In Vigo, Christmas trees became fish and rabbit habitat
Jan. 5—While the Christmas holiday season has created many memories that can be stored for the ages, there are elements that must be discarded — namely, the trees.
There are ways of relinquishing those trees that are environmentally friendly.
In Vigo County, trees are used for fish and rabbit habitat, said County Supervisor Adam Grossman.
"Put in a pile, rabbits have a place to hide," Grossman explained. "[It's] essentially the same thing with fish. Recruitment is better with proper habitat."
To prepare to drop off a used tree, remove all decorations, tinsel and plastic. Trees can be taken to the beach parking lot at Fowler Park, 3000 E. Oregon Church Road, and the boat ramp parking lot at Hawthorne Park, 6067 E. Old Maple Ave. Trees will be accepted through Jan. 7.
Otherwise, in Terre Haute, discarded trees will be picked up in the course of regular garbage collection, according to the city's 311 service.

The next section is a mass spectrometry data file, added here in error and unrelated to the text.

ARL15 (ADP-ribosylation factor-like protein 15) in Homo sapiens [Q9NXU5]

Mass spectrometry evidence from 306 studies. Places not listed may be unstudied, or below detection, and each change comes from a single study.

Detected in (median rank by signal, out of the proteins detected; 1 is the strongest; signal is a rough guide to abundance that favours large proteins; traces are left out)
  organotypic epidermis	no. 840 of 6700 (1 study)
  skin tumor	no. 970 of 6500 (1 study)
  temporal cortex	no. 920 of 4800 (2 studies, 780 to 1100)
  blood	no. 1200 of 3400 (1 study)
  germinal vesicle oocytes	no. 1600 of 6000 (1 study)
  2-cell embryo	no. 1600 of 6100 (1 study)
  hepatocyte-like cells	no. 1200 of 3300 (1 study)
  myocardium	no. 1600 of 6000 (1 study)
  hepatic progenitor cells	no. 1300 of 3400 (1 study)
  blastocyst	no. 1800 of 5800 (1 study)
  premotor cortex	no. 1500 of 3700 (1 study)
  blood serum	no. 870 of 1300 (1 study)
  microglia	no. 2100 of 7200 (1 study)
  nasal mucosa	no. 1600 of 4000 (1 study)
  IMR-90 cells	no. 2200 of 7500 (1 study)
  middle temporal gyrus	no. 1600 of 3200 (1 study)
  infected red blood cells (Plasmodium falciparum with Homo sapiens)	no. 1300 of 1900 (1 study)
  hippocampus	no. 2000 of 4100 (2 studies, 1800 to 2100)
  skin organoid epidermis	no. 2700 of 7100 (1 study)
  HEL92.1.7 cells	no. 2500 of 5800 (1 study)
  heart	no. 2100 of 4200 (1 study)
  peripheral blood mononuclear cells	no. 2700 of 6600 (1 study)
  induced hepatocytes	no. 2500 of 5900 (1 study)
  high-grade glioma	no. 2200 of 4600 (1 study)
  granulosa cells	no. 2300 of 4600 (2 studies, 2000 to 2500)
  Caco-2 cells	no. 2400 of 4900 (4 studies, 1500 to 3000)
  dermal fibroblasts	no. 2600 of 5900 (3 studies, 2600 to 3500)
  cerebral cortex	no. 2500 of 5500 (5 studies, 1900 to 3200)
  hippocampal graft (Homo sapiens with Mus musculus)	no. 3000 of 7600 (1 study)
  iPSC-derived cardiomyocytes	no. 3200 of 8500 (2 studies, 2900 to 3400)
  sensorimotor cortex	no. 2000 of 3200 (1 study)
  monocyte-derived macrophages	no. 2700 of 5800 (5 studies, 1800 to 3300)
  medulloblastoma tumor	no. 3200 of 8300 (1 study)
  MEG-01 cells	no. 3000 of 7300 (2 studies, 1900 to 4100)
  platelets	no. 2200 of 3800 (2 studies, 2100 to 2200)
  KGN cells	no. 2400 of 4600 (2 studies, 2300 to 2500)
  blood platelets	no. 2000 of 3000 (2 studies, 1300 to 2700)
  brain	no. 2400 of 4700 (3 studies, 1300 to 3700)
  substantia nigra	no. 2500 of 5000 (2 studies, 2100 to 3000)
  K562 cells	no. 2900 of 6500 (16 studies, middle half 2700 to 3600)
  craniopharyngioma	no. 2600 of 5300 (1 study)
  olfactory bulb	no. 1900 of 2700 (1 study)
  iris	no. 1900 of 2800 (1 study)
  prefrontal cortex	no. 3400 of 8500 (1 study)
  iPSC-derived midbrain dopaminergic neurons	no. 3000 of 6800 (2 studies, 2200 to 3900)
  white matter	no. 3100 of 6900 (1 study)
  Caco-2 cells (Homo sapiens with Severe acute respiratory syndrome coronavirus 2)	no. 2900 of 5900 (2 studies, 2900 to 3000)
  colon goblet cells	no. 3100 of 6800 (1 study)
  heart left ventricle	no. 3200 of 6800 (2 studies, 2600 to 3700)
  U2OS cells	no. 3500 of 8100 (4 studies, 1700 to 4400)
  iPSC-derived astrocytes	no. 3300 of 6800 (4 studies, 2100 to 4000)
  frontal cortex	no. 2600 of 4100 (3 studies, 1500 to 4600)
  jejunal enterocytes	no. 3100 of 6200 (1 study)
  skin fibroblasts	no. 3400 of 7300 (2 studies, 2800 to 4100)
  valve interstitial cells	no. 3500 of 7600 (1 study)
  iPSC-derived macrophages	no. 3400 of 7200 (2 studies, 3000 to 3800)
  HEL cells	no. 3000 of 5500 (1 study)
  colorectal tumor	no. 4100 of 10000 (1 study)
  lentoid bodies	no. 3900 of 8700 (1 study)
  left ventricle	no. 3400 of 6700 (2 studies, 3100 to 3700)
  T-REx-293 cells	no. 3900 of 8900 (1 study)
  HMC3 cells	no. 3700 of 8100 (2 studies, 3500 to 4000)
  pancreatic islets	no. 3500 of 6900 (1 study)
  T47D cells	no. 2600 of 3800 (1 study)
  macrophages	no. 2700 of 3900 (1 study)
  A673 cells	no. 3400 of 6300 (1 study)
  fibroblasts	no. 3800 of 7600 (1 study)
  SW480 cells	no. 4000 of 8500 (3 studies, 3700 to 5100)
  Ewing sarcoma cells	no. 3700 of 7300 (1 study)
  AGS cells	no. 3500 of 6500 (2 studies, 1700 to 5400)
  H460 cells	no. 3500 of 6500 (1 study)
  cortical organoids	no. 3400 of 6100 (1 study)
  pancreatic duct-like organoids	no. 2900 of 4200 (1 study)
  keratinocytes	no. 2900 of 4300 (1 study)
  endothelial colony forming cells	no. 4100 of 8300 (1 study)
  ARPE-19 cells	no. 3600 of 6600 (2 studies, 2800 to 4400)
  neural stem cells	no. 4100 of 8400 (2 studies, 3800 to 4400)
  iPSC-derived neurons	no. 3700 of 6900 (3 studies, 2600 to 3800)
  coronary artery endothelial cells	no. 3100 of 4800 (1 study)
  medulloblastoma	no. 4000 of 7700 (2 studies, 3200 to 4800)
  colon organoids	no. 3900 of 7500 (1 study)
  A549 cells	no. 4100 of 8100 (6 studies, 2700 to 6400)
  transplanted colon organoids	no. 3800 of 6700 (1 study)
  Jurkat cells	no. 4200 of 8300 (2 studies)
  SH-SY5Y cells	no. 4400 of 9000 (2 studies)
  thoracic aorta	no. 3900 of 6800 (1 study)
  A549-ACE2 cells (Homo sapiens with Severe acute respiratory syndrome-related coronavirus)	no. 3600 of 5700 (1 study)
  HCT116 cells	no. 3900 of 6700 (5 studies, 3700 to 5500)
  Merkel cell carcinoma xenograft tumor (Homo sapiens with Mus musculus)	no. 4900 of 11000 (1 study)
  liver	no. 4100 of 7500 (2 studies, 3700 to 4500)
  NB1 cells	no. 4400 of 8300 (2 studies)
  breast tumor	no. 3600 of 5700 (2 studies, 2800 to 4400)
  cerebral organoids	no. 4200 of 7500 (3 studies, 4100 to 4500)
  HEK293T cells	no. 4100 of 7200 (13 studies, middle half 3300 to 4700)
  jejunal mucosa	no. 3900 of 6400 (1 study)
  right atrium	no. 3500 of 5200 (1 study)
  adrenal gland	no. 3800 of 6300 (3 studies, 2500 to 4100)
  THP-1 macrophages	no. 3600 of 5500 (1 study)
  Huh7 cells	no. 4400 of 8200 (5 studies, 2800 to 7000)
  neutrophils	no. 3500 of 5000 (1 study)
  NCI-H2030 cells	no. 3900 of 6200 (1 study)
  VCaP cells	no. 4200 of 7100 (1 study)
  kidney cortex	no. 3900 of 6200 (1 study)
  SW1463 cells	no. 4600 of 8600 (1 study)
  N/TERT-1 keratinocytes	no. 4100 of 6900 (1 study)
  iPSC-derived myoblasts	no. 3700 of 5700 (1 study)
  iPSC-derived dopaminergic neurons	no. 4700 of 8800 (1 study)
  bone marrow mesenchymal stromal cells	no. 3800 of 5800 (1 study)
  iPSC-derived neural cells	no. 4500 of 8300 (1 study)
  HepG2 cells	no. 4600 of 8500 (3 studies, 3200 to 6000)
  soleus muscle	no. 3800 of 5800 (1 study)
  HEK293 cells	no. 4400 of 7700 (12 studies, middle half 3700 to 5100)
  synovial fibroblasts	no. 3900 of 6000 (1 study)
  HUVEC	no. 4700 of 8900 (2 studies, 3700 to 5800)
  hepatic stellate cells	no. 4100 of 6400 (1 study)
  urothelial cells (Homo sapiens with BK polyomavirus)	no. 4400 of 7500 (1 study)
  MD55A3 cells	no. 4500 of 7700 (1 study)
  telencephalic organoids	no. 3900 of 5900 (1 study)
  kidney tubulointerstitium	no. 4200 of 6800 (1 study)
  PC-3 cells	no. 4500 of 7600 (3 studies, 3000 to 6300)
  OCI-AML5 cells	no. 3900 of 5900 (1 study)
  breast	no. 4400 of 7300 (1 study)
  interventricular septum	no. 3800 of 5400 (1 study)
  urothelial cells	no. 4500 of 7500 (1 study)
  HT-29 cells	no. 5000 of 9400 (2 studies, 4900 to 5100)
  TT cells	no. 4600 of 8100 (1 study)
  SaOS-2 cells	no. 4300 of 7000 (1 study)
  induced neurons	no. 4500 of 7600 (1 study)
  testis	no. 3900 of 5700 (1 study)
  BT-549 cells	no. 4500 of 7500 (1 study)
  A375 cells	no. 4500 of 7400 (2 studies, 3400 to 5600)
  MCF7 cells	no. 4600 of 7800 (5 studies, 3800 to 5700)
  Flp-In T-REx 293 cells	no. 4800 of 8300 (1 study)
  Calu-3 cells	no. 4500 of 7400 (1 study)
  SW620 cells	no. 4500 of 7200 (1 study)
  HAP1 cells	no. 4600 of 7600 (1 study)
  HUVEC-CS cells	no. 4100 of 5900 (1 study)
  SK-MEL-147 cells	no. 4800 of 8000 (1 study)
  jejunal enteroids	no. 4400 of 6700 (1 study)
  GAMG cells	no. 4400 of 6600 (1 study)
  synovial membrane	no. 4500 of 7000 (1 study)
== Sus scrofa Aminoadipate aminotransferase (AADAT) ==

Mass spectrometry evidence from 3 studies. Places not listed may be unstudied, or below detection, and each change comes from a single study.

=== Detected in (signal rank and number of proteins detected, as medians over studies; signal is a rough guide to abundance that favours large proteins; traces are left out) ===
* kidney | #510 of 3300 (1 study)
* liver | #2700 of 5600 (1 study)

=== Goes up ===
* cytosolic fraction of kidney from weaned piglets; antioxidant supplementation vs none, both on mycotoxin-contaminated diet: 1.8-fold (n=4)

Raccoon Lake in Parke County also uses trees as a resource habitat in the lake bed, or will advise residents who would like to use the trees for their own ponds or lakes for further details.
It accepts organic trees, wreaths and branches free of all decorations at the Raccoon Lake State Recreation Area, 1588 S. Raccoon Parkway, Rockville. The lake is accepting trees through Jan. 28.
Attempts to contact someone at the parks in Clay County were unsuccessful or yielded no information, but according to the mayor's office in Brazil, trees are collected along with regularly scheduled trash pickups.
Vermillion County parks do not collect Christmas trees, its Parks Department reported.
Sullivan County's Parks Department reported that it used to collect trees, but hasn't for the past two years.
The most efficient form of recycling Christmas trees is chipping them into mulch, which can be used for a variety of needs around yards and gardens.
David Kronke can be reached at 812-231-4232 or at firstname.lastname@example.org.